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Does a wireless connection cap my download speed?

Last response: in Components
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September 29, 2010 3:14:26 PM

My work is getting a new faster internet connection on friday, and I was trying to explain to my boss that since we are on a wireless connection, we wont be getting the fastest download speeds being advertised by our provider. Am i right to assume that using a wireless G card will cap out our download speeds at a certain point and that a faster internet line will have less and less affect?

could use some clarification since i just told my superiors something I am starting to think incorrectly worded.
a b F Wireless
September 29, 2010 4:07:58 PM

A 802.11g wireless card has a theoretical maximum speed of 54 megabits per second, but you'll not get that due to various reasons ..

1. Nearly half of that is used for routine communication between your computer and the wireless access point it's communicating with, not for transfer of your data requests. 24 Mbps is the highest speed that wireless cards are required to support, and you won't see those speeds in practice.

2. It has to share the frequency with with the 802.11b standard and if you have 802.11b laptops, then performance drops.

3. Lots of other devices can interfere with the radio signal, reducing performance, i.e wireless phones, microwave ovens and even a buildings construction.

3. Distance from the access point is another major factor in how fast your connection speed can be. If you're sitting right under an access point that no one else is using, your speed is as fast as you can get. The further you move from the access point, the slower your connection will be, no matter which type of wireless networking you use.

4. The more users the slower the connection.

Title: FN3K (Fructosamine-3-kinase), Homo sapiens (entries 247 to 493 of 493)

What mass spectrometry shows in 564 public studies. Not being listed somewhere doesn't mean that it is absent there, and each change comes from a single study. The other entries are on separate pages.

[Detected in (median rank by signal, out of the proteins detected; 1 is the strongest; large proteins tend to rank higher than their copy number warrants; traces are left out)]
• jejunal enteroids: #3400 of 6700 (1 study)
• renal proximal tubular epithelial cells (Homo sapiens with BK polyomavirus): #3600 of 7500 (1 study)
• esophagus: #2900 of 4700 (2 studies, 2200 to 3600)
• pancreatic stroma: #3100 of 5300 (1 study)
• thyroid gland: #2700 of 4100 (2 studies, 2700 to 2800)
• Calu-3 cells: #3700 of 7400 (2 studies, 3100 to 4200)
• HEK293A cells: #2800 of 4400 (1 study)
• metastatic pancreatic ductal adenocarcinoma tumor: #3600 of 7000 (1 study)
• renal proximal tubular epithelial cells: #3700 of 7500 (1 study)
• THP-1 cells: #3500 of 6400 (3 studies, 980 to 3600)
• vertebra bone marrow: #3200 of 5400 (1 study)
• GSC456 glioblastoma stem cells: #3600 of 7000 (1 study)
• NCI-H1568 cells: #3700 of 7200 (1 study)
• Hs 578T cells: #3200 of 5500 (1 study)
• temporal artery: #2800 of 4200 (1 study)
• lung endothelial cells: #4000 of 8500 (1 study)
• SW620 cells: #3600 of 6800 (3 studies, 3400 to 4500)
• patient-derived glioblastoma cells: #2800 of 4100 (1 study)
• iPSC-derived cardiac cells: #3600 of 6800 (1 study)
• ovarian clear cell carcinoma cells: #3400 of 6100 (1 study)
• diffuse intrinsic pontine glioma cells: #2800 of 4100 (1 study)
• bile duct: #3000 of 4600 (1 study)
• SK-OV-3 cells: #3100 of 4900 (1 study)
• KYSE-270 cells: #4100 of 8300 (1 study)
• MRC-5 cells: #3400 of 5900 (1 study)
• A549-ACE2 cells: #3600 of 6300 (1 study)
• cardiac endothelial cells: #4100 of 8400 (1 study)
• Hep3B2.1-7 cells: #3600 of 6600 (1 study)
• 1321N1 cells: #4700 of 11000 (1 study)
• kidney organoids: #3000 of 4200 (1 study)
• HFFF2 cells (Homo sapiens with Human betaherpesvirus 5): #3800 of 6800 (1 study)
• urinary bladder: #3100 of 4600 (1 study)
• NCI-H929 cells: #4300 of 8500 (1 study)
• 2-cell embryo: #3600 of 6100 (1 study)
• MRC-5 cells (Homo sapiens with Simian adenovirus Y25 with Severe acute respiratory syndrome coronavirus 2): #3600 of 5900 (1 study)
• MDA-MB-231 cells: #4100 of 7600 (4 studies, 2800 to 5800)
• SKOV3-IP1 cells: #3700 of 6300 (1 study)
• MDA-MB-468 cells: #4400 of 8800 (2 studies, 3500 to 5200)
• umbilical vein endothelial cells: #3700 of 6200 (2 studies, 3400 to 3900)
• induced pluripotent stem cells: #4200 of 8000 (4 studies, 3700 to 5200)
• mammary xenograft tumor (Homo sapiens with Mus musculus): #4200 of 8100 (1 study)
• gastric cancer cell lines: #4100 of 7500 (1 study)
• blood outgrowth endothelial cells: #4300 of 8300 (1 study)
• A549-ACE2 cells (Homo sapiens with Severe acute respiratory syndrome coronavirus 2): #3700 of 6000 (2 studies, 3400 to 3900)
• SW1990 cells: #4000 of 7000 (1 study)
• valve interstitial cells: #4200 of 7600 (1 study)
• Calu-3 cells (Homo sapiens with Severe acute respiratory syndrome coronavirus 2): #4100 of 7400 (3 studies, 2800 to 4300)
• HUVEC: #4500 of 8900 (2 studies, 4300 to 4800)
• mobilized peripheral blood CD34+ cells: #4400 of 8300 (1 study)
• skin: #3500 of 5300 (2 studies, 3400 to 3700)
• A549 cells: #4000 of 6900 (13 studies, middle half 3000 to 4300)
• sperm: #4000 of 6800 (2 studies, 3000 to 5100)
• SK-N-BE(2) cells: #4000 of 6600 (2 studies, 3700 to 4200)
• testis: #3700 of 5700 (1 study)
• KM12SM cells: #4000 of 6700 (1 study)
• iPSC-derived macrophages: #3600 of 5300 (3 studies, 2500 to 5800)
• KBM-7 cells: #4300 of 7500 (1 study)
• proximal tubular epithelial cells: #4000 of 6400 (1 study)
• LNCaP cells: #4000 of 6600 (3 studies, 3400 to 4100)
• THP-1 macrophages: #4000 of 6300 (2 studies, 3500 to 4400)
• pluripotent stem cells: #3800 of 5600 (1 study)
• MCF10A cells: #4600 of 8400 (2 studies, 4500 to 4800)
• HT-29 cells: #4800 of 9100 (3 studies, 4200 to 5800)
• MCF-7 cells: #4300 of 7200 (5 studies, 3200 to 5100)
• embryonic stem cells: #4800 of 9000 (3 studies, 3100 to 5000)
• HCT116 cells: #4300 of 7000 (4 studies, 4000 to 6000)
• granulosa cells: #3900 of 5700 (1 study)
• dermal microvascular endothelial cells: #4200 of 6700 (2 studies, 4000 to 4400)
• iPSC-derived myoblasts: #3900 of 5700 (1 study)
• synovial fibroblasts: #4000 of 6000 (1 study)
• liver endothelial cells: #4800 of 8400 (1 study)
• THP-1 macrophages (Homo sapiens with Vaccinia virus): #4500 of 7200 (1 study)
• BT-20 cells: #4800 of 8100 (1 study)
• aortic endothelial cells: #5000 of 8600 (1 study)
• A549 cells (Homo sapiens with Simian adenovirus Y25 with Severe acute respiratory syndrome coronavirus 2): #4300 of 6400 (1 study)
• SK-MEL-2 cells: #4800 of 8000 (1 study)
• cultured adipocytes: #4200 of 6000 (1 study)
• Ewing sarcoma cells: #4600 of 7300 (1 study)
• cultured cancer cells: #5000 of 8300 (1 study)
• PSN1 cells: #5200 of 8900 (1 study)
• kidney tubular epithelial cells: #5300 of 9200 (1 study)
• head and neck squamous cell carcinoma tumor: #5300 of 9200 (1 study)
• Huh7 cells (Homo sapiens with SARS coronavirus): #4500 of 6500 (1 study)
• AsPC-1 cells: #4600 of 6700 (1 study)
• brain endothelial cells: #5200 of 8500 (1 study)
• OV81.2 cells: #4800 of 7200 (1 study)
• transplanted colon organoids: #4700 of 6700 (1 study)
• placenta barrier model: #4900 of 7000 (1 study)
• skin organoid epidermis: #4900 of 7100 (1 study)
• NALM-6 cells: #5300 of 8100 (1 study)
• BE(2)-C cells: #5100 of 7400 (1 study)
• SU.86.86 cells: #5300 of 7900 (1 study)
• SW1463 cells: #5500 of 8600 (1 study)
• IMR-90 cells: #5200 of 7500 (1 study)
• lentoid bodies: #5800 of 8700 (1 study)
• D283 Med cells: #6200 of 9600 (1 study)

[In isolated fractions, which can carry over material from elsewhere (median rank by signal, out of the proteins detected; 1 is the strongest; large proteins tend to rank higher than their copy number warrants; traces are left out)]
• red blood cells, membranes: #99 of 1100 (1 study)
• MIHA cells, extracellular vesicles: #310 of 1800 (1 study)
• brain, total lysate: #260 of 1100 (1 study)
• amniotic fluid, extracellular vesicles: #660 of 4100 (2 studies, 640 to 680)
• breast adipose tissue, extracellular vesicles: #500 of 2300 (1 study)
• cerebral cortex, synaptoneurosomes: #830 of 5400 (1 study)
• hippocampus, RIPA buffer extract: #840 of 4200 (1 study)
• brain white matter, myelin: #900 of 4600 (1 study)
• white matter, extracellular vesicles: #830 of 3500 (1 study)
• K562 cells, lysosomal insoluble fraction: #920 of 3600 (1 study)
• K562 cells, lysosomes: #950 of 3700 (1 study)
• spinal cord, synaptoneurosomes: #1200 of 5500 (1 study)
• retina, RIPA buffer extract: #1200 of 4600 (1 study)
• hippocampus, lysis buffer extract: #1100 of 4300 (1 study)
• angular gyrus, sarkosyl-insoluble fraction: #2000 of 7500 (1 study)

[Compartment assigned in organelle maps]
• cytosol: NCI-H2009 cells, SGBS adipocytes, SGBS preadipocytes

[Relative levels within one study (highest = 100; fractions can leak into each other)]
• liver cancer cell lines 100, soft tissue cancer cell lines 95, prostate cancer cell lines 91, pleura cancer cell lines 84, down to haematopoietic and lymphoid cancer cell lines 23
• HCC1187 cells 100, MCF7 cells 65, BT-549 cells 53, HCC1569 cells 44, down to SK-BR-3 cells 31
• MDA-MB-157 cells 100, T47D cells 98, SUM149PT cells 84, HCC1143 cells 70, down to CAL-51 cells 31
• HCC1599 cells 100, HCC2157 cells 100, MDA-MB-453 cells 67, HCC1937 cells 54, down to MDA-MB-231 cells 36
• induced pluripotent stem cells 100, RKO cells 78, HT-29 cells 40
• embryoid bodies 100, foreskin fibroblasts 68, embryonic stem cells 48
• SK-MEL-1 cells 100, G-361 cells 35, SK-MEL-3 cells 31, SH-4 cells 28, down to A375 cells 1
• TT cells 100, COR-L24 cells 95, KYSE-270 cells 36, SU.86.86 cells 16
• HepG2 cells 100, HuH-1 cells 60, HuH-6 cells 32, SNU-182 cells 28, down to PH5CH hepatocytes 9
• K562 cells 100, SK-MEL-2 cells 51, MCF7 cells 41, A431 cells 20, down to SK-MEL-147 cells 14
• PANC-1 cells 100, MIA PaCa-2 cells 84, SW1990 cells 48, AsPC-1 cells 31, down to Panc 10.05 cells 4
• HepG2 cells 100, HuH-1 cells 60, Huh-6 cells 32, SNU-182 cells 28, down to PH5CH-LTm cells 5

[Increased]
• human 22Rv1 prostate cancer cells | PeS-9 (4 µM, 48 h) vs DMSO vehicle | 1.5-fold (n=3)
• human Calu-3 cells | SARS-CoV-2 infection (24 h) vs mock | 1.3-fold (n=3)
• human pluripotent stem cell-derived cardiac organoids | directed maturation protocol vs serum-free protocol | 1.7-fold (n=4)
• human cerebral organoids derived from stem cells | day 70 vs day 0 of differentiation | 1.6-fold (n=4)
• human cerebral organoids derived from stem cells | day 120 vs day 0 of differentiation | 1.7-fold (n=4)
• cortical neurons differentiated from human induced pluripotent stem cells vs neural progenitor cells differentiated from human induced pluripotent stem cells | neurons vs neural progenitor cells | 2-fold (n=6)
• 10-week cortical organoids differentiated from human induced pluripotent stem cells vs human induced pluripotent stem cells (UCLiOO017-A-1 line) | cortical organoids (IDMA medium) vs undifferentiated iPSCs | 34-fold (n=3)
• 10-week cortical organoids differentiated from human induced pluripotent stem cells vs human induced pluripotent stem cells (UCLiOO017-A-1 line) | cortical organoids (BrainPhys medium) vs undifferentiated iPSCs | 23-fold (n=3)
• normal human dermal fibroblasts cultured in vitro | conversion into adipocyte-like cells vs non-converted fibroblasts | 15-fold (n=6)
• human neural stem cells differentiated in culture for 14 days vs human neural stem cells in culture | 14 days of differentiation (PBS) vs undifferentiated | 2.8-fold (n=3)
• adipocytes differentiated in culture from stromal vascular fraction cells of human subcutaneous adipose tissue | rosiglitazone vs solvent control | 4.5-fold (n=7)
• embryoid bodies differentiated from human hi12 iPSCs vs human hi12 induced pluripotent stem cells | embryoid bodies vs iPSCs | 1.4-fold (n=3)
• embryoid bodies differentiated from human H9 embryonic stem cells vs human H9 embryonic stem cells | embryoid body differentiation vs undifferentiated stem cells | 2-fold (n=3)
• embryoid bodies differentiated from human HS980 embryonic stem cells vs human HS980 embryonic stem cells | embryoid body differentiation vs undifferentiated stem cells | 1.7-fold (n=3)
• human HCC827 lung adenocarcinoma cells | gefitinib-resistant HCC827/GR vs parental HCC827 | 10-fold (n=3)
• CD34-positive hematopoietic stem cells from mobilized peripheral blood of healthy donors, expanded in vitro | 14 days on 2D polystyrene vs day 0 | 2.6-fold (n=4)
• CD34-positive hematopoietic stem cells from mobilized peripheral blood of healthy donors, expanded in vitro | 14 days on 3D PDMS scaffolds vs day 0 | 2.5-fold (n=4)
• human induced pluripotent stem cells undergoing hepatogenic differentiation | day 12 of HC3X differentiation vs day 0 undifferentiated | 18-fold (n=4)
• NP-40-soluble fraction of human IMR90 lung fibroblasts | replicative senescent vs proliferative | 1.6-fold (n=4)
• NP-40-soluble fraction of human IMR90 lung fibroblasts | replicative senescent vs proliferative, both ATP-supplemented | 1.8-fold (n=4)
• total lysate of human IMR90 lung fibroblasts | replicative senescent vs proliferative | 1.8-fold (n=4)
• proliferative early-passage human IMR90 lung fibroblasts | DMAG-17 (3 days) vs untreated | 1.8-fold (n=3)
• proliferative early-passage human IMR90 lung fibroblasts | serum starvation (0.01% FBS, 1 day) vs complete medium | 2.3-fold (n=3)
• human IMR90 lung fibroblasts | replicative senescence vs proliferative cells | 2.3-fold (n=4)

So in your case, an office environment may produce poor wireless performance, unless you connect your internet connection to an intelligent switch/router and use access points dotted around the office that feed the back to the switch/router by cabling.

If wiring up an office is going to be too costly, think about using an access point connected to a powerline type device to shuttle the connections back to the switch/router.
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September 29, 2010 4:11:04 PM

Overall, no. The fact it's being split amongst multiple computers, the bandwidth is being shared. However, when I do use my wi-fi in the house on a 9MB cable connection, I've been averaging 600Kbs downloads. This is only one system though. It probably be fast enough that most people won't notice anyway.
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September 29, 2010 6:08:44 PM

ok, so from what i understand, it is more about how far away the wireless router is and how many ppl are using said wireless connection. i thought there would be an speed limitation on downloads because you are using a wireless g card with a fast 16 mb connection, that is, a wired connection would yield significantly faster download speeds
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